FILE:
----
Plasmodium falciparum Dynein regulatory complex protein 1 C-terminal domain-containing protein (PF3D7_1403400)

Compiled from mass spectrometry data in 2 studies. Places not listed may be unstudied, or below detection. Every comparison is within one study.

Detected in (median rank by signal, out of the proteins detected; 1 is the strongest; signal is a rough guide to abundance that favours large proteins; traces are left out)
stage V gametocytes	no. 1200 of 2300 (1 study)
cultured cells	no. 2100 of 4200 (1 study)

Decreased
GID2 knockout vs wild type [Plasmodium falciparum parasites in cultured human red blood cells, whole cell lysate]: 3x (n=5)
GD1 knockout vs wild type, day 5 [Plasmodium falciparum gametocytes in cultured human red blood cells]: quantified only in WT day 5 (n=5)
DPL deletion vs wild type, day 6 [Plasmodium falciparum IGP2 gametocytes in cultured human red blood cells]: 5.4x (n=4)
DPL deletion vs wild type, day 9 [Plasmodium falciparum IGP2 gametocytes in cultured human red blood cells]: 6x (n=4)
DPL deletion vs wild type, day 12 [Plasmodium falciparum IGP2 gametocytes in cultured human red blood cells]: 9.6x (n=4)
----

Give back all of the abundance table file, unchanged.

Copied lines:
Plasmodium falciparum Dynein regulatory complex protein 1 C-terminal domain-containing protein (PF3D7_1403400)

Compiled from mass spectrometry data in 2 studies. Places not listed may be unstudied, or below detection. Every comparison is within one study.

Detected in (median rank by signal, out of the proteins detected; 1 is the strongest; signal is a rough guide to abundance that favours large proteins; traces are left out)
stage V gametocytes	no. 1200 of 2300 (1 study)
cultured cells	no. 2100 of 4200 (1 study)

Decreased
GID2 knockout vs wild type [Plasmodium falciparum parasites in cultured human red blood cells, whole cell lysate]: 3x (n=5)
GD1 knockout vs wild type, day 5 [Plasmodium falciparum gametocytes in cultured human red blood cells]: quantified only in WT day 5 (n=5)
DPL deletion vs wild type, day 6 [Plasmodium falciparum IGP2 gametocytes in cultured human red blood cells]: 5.4x (n=4)
DPL deletion vs wild type, day 9 [Plasmodium falciparum IGP2 gametocytes in cultured human red blood cells]: 6x (n=4)
DPL deletion vs wild type, day 12 [Plasmodium falciparum IGP2 gametocytes in cultured human red blood cells]: 9.6x (n=4)